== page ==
Oct 30, 2023
Powder engineering adds AI to the mix
Revolutionary technology that is 350 times faster than conventional methods
New simulation method that accurately predicts powder mixing using AI
This technology increases calculation speed by approximately 350 times while maintaining the same level of accuracy as conventional methods
Credit: Hideya Nakamura, Osaka Metropolitan University
Imagine a world without powders. It may sound exaggerated, but our daily lives are intricately connected to powders in various ways from foods, pharmaceuticals, cosmetics to batteries, ceramics, etc. In all these industries, powder mixing is an important unit operation where different types of powders are mixed to achieve uniformity. However, it can be difficult to predict what conditions are optimal to achieve the desired uniformity as the process often relies on trial and error as well as engineers’ expertise.
Numerical simulations using the discrete element method (DEM) have been used widely as an approach that can accurately predict powder mixing. This is achieved by calculating the motion of all particles in a very short time range (1/1,000,000 of a second), calculating the motion of the entire powder using the calculated values, and then repeating the process over and over again to calculate the motion of each particle a short time ahead. Therefore, the substantial amount of time it takes to predict powder mixing significantly hampers the ability to have large-scale and long-duration powder mixing processes.
A research team led by Associate Professor Hideya Nakamura, Associate Professor Shuji Ohsaki, Professor Satoru Watano, and Ph.D. student Naoki Kishida from the Graduate School of Engineering at Osaka Metropolitan University has developed a new simulation method using AI. Additionally, the team has succeeded in enhancing computational speed by about 350 times. This new method is characterized by using a recurrent neural network (RNN) that enables a long-time-scale powder mixing simulation with low computational costs while maintaining the same level of accuracy as conventional methods.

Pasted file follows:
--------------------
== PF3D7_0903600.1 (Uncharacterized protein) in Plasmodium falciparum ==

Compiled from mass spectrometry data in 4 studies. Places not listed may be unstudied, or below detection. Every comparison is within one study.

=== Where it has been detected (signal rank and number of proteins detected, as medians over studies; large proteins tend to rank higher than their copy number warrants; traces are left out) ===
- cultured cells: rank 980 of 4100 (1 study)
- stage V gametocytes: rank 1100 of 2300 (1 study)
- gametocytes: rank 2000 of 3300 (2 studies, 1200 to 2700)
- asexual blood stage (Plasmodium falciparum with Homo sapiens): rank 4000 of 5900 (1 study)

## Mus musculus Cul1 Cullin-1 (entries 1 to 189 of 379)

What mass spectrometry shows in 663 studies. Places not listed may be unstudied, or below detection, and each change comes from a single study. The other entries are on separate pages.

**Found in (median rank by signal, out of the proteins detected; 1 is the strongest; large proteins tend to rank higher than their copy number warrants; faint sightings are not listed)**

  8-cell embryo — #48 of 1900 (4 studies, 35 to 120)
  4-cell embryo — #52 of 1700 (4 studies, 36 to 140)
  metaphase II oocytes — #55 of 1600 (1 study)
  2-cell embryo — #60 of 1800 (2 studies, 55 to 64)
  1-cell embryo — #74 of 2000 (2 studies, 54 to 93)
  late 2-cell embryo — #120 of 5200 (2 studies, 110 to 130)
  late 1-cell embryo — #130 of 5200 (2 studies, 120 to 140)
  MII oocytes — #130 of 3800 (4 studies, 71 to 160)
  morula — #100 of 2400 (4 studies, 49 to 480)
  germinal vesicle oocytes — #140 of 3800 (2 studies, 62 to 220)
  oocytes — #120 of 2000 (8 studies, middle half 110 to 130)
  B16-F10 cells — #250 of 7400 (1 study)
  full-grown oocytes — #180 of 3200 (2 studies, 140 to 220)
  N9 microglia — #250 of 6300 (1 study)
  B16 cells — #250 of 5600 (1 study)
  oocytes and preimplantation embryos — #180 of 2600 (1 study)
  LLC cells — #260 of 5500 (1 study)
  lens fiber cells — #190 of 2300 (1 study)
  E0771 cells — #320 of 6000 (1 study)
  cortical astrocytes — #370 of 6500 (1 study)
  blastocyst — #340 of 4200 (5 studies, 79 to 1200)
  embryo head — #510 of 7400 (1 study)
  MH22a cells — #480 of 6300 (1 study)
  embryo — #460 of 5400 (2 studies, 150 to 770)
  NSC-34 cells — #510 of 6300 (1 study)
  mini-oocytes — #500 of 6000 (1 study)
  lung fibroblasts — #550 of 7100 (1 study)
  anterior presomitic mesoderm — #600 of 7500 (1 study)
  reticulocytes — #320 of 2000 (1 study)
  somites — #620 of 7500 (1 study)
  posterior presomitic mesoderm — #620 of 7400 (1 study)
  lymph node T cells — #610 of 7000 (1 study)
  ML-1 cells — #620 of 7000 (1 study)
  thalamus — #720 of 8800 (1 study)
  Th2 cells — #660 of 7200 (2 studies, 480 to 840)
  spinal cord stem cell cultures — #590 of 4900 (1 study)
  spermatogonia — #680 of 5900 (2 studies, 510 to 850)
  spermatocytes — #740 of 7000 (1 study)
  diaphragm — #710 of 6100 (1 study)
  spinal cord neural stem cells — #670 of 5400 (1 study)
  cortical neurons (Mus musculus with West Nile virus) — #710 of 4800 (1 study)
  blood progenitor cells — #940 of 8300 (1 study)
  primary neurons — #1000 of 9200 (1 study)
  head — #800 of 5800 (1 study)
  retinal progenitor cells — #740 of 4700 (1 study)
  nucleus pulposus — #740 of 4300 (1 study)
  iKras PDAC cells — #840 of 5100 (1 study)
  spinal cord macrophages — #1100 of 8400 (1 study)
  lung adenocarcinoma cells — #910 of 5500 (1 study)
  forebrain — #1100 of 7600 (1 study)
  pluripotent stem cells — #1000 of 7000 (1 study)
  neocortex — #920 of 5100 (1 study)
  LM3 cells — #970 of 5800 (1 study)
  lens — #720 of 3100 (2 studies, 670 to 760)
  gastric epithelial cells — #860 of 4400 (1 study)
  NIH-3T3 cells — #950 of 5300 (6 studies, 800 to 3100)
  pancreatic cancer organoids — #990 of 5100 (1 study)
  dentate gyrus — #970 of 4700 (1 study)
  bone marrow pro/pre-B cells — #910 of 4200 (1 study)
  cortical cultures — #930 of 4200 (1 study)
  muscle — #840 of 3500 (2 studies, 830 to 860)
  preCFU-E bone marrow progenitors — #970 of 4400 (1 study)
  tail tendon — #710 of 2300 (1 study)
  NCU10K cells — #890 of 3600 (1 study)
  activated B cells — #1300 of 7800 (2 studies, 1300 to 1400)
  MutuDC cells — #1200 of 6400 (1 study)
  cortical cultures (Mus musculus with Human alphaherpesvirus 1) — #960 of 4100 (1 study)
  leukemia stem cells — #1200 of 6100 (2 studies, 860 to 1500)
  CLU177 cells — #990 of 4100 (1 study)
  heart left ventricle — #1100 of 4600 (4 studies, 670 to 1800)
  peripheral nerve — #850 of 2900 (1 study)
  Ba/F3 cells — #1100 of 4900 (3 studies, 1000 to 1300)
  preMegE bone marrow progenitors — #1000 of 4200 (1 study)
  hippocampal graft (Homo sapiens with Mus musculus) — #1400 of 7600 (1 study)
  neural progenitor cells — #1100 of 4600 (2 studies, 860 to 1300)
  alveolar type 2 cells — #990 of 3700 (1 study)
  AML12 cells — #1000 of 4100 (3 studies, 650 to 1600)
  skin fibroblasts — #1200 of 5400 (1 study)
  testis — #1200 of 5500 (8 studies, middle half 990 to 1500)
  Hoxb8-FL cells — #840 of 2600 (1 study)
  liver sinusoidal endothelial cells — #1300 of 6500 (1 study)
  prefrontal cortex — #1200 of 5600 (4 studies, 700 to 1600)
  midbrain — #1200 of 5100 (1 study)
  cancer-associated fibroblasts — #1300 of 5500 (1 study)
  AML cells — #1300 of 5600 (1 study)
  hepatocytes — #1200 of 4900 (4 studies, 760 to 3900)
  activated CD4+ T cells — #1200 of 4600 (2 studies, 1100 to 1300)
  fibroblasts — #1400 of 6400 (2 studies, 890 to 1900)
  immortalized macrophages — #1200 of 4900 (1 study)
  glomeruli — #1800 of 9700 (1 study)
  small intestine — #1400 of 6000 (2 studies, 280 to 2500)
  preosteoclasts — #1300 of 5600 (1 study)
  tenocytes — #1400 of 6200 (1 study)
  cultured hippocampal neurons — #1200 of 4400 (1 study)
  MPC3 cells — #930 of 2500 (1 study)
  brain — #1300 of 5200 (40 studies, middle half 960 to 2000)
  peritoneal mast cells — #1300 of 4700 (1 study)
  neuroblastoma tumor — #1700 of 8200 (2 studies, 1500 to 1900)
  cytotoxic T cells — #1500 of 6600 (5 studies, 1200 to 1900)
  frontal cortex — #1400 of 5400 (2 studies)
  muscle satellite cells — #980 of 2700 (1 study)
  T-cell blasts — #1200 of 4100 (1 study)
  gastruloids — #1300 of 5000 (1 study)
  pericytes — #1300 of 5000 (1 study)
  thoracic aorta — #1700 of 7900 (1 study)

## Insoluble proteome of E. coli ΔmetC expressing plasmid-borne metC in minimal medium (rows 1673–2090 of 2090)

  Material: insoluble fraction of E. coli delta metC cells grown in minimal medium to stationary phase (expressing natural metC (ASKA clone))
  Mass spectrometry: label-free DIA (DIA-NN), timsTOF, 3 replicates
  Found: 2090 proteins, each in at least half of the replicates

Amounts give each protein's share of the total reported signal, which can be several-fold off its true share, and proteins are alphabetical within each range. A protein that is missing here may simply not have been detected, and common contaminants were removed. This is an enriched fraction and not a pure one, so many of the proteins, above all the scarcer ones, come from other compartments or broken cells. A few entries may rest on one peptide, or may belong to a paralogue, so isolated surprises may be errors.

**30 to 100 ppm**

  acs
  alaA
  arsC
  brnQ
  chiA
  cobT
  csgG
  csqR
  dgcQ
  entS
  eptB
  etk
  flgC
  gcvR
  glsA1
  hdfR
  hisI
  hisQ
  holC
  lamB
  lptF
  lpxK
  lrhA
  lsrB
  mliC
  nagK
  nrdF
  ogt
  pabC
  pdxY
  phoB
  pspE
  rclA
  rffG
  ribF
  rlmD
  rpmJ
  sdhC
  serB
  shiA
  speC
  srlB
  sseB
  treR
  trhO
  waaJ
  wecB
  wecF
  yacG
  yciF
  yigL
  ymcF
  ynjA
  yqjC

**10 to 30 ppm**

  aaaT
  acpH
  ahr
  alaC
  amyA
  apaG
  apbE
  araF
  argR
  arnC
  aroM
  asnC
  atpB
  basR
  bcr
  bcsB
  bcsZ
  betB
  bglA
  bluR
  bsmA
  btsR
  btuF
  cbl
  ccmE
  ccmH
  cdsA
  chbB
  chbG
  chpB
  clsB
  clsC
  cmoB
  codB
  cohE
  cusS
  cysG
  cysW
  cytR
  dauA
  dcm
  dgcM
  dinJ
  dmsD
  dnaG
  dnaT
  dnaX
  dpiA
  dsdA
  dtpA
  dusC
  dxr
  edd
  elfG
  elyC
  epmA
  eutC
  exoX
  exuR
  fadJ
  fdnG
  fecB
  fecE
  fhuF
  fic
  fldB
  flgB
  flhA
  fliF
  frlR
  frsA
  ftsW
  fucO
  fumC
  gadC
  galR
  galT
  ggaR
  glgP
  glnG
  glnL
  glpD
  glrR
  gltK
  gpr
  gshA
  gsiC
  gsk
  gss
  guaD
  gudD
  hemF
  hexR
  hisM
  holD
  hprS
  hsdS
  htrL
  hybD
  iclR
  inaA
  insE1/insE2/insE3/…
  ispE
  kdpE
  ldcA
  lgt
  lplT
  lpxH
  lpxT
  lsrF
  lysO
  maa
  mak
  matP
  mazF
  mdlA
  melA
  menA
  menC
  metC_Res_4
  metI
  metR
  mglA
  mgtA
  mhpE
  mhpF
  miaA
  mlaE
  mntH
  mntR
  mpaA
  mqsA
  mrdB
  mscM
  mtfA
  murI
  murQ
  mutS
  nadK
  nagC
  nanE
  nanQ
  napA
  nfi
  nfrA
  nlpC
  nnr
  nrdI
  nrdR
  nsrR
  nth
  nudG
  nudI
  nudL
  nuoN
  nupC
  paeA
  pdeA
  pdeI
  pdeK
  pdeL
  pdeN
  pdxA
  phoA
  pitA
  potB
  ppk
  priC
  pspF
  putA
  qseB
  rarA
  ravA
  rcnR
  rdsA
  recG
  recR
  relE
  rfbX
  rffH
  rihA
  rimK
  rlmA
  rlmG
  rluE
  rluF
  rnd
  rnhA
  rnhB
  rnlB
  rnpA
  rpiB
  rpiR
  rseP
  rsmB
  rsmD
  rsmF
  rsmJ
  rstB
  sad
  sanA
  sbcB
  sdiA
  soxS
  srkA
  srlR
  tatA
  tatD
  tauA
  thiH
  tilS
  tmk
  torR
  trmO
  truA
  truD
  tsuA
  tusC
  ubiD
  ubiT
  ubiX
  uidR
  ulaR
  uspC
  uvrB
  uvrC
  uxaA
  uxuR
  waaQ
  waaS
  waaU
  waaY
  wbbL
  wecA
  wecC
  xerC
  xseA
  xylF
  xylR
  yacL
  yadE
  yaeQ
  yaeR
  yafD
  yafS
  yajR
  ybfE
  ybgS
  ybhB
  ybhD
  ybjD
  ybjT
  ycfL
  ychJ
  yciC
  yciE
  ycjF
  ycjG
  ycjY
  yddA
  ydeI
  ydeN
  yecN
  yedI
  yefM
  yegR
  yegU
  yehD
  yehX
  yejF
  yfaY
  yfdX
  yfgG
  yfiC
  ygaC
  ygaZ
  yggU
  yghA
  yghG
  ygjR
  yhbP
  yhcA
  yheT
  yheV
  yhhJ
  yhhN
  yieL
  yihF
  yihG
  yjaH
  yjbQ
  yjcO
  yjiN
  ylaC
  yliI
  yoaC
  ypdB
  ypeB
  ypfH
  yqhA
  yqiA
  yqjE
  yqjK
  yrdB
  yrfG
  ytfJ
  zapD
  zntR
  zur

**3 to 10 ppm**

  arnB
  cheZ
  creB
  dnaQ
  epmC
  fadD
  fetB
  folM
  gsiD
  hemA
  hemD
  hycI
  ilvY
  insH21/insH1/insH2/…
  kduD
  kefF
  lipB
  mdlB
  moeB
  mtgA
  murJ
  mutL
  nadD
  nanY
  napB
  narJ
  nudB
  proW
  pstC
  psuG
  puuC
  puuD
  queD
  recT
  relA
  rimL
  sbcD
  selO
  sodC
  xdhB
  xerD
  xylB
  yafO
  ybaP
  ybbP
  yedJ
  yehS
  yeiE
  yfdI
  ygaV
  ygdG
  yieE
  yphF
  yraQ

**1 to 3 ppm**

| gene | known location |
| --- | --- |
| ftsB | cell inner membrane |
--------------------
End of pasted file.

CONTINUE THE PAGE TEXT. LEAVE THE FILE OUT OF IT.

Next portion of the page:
“We have successfully harnessed our knowledge in powder technology, which we have honed over many years, and combined it with machine learning to rapidly predict the unique behavior of complex powders,” explained Professor Nakamura. “We would like to build upon this achievement to contribute to the future of industries seeking to enhance product quality and streamline production.”
Their findings were published in Chemical Engineering Journal.
This study was financially supported by the JSJP KAKENHI (grant number: 22H01852 and 22KJ2627). The authors would like to acknowledge Altar Engineering Inc. for providing the EDEM software.
Journal: Chemical Engineering Journal
Title: Development of ultra-fast computing method for powder mixing process
Author: Naoki Kishida, Hideya Nakamura, Shuji Ohsaki, Satoru Watano
Published: September 27, 2023
Graduate School of Engineering
E-mail: hideyanakamura [at]omu.ac.jp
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